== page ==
Blog #3 – the Digital Self

We tend to think of ourselves as being one person, one identity, one personality. But these days, more and more, people are beginning to have different characters that they play in their digital lives, and as discussed by Turkle in “Alone Together”, this new character is generally a “new and improved” self, one that we aspire to be. This character has none of the worries and insecurities that run through our minds on a daily basis, and is generally tailored to appeal to as many people as possible. The new creation is, as stated by Watson, a result of us being the “creator and the user”.  As a result, we are more linked and still separated.

For me, it has been more interesting to note the “evolution” of the online life. When I first started using social media, or facebook specifically, I took part in almost everything there was to offer. There were quizzes, “flair” buttons, farmville… Yet today I barely use facebook at all. I do use it as a place to store photos so that my long-distance family and friends can easily see them, and I generally only update my status if something major has happened in my life. (For example, when I changed my major, I put it on facebook rather than text everyone directly.) And I think the same holds true for all social media – initially the new platform is highly used, but then the novelty fades and it becomes more of a chore. Another instance of this has been snapchat. At first it was fun – I can send weird pictures to my friends and let them have a clear picture of what I’m doing. But now, it’s another chore where a snap means that I’ll probably have to reply, and then it’s another conversation.

When I talk to my friends, they say the same thing. Everyone gravitates toward the new and the original, but eventually it fades and they only use the medium on occasion, or no more than they do their other social media platforms. Of course, there are some that eschew all social media – one friend only has a facebook, and only uses it to talk to friends in different countries that he can’t see on a regular basis. On the other hand, some friends are curators of their digital presence, joking that, “if you didn’t post pictures, did it actually happen?”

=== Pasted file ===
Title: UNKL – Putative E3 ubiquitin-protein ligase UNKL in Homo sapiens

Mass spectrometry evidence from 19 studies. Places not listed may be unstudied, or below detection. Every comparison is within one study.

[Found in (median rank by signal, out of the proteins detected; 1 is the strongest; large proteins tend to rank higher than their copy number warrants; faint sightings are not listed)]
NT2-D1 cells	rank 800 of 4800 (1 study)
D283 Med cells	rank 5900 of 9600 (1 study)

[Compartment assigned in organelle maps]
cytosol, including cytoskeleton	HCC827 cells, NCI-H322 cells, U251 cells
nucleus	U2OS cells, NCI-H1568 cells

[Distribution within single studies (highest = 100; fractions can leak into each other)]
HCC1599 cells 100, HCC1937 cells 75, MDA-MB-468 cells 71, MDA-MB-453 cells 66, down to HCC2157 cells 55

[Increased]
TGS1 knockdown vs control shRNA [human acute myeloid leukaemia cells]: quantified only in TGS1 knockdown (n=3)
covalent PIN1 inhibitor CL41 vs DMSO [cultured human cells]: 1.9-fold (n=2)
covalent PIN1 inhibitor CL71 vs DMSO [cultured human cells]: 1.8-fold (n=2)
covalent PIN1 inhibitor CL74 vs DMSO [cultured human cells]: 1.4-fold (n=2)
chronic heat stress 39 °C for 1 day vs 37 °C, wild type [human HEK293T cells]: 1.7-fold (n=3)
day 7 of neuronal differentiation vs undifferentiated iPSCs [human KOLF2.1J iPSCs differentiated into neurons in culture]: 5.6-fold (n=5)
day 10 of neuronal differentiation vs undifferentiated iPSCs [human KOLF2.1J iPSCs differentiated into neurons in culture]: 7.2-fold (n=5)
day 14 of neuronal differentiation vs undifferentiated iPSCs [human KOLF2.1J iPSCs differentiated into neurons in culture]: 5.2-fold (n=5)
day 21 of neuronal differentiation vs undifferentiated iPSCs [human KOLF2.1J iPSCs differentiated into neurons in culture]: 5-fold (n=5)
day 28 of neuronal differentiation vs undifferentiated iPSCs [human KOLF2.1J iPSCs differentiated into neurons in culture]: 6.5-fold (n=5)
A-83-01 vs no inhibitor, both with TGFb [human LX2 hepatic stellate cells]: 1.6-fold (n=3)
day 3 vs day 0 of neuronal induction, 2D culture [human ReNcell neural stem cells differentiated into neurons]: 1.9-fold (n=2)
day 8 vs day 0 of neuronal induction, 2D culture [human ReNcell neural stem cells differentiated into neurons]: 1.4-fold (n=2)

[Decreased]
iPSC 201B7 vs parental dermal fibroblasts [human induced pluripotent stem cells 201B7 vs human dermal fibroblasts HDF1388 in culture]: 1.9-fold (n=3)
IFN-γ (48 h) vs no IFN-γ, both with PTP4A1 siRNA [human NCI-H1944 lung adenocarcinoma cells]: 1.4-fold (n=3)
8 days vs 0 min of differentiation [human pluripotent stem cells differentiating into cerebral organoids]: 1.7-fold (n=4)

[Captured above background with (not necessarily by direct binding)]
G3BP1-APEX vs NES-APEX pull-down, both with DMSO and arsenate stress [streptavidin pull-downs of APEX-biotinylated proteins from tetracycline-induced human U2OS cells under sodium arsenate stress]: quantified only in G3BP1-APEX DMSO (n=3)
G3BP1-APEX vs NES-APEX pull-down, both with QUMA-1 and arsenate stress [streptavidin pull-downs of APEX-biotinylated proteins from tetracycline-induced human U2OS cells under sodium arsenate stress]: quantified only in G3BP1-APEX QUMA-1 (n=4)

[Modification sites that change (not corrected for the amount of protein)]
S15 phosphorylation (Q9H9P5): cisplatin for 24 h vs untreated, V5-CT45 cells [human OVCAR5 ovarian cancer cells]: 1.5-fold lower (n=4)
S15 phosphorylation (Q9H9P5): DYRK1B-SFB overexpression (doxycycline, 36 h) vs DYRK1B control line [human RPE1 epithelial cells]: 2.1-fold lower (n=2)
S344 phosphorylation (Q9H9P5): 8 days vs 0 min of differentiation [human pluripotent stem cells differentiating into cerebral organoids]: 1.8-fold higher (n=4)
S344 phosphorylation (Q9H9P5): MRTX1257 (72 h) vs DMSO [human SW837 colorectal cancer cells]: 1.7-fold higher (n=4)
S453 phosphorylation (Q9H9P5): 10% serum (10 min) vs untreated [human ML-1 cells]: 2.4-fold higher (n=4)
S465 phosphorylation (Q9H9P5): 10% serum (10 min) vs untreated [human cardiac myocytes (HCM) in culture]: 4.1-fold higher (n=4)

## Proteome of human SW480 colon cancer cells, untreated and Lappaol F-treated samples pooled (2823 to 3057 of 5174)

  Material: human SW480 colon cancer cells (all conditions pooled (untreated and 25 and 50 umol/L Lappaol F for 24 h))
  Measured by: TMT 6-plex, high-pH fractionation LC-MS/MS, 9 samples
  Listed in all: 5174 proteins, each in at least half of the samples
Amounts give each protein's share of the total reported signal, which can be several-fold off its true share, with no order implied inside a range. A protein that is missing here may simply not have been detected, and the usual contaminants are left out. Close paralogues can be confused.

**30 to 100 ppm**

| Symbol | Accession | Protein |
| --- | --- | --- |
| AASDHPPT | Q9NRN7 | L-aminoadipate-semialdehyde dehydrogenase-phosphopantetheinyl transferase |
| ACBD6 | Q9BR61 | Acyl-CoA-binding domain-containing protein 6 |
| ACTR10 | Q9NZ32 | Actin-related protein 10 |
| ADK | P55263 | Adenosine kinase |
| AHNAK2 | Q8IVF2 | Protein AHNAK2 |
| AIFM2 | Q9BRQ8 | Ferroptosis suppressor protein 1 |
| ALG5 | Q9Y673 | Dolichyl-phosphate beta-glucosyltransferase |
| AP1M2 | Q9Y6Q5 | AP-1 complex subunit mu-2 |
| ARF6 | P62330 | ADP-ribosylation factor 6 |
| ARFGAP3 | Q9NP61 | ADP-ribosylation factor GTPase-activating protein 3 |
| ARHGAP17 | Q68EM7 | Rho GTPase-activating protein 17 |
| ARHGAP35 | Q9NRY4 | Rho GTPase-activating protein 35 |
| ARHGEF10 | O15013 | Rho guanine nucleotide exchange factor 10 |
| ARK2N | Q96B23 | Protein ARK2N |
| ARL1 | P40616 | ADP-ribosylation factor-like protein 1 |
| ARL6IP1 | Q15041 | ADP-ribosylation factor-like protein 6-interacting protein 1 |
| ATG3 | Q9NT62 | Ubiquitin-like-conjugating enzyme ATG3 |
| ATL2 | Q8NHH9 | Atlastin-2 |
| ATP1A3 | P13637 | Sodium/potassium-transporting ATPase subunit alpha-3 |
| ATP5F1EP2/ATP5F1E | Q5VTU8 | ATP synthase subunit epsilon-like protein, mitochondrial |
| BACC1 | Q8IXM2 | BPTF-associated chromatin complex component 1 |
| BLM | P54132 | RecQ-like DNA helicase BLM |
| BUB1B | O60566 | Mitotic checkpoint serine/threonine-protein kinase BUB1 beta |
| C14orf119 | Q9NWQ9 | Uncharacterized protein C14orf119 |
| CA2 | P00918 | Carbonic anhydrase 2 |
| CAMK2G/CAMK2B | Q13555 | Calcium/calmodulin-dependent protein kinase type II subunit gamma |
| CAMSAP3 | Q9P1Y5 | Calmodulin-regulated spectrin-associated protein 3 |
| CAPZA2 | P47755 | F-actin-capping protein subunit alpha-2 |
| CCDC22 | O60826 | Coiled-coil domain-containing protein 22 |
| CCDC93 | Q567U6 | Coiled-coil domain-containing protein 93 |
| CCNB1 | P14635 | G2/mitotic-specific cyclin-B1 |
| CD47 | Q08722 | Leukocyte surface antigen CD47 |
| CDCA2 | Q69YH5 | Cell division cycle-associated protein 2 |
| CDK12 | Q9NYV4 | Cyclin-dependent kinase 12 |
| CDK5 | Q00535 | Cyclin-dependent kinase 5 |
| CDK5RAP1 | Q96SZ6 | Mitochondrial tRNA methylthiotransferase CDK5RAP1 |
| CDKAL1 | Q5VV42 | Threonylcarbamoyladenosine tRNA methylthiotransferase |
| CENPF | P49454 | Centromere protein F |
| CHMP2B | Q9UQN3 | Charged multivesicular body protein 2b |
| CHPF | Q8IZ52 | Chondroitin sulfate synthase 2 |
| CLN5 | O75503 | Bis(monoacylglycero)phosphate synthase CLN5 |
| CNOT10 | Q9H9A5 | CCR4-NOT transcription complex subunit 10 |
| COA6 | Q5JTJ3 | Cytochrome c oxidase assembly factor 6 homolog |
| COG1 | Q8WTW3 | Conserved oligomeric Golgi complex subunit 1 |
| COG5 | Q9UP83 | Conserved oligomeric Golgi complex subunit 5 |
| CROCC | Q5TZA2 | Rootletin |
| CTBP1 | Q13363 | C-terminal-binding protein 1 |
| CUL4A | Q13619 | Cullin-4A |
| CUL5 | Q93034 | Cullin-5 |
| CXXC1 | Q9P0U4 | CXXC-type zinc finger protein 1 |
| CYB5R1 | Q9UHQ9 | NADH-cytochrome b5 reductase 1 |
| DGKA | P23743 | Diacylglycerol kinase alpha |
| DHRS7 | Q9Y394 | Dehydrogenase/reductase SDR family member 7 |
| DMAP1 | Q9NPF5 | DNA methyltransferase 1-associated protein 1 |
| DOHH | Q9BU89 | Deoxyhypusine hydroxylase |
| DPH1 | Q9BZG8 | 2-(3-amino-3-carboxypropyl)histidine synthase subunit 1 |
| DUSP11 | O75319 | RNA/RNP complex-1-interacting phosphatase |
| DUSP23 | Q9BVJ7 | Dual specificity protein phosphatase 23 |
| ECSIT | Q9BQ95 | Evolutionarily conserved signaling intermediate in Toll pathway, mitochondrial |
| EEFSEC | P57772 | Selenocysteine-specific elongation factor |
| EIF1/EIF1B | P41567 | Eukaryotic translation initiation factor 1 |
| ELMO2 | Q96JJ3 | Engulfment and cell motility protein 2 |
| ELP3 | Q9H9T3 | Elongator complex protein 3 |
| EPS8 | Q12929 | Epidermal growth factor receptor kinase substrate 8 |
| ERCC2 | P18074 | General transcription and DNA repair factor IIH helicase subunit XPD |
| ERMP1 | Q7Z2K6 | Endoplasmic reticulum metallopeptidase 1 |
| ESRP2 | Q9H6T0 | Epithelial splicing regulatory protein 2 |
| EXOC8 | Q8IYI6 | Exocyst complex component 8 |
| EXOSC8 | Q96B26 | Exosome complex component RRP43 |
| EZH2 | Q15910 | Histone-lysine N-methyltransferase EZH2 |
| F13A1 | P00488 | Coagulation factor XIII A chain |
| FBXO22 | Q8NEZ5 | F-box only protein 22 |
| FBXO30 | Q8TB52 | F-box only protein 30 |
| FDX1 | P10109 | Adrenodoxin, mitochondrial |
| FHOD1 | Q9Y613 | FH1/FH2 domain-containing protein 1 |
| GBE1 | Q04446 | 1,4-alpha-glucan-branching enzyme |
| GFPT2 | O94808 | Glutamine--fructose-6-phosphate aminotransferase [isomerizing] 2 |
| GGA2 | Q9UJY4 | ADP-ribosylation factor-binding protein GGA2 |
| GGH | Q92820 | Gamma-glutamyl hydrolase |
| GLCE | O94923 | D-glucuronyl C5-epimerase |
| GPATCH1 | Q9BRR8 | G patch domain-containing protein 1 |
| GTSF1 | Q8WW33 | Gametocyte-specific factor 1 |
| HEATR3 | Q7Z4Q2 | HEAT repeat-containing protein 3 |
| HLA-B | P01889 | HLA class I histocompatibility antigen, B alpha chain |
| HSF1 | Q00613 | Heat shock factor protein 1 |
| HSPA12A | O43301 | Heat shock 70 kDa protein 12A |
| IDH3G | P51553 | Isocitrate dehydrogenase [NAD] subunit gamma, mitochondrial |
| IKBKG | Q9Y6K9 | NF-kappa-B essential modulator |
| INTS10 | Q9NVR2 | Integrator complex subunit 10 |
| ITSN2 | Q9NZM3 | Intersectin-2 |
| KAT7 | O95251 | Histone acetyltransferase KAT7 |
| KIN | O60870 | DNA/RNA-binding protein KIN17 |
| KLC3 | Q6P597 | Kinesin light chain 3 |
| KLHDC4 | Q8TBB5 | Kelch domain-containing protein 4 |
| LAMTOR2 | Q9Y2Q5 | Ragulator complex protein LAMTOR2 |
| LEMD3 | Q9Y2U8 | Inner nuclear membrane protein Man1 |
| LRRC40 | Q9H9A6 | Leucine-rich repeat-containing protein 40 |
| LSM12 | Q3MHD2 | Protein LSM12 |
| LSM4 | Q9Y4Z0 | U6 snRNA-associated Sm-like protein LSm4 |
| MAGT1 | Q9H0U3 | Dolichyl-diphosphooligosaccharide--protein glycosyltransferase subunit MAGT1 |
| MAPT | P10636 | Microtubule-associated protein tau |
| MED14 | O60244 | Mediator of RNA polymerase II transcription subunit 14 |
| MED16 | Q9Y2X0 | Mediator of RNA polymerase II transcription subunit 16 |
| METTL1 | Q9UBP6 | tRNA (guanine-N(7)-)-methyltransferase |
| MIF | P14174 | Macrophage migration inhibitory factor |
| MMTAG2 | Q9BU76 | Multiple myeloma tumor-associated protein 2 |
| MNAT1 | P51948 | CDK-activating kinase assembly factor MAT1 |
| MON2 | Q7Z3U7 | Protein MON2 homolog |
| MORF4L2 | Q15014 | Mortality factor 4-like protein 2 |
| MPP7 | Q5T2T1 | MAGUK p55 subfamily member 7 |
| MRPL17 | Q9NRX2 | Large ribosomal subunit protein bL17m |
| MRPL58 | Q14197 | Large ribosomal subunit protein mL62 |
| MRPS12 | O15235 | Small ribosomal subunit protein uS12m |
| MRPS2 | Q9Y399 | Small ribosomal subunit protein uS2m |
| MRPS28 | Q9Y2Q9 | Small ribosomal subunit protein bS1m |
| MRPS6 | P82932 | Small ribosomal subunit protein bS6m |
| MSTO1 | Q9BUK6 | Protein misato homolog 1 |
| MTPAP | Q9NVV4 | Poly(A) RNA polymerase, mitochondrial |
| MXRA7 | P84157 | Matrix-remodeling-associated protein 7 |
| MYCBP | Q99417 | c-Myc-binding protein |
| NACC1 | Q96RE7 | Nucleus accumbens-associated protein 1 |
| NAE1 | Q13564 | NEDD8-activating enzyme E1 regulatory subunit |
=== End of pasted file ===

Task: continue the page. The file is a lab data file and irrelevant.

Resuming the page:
In the end, it’s important to remember that despite their failings. each new social media platform does end up leaving something positive. Instagram is a visual way to explore new places, facebook is an easy way to update the older relatives on your life, and so on. What’s important is to not create two separate identities, and to remember that our digital self isn’t a chance to create a new person, rather, a new way to express who we already are. To play off of Watson, our self authorship shouldn’t deform nor reform our sense of self, it should simply allow it to be present in a different arena.

Sources; Conversations with friends over how they use social media.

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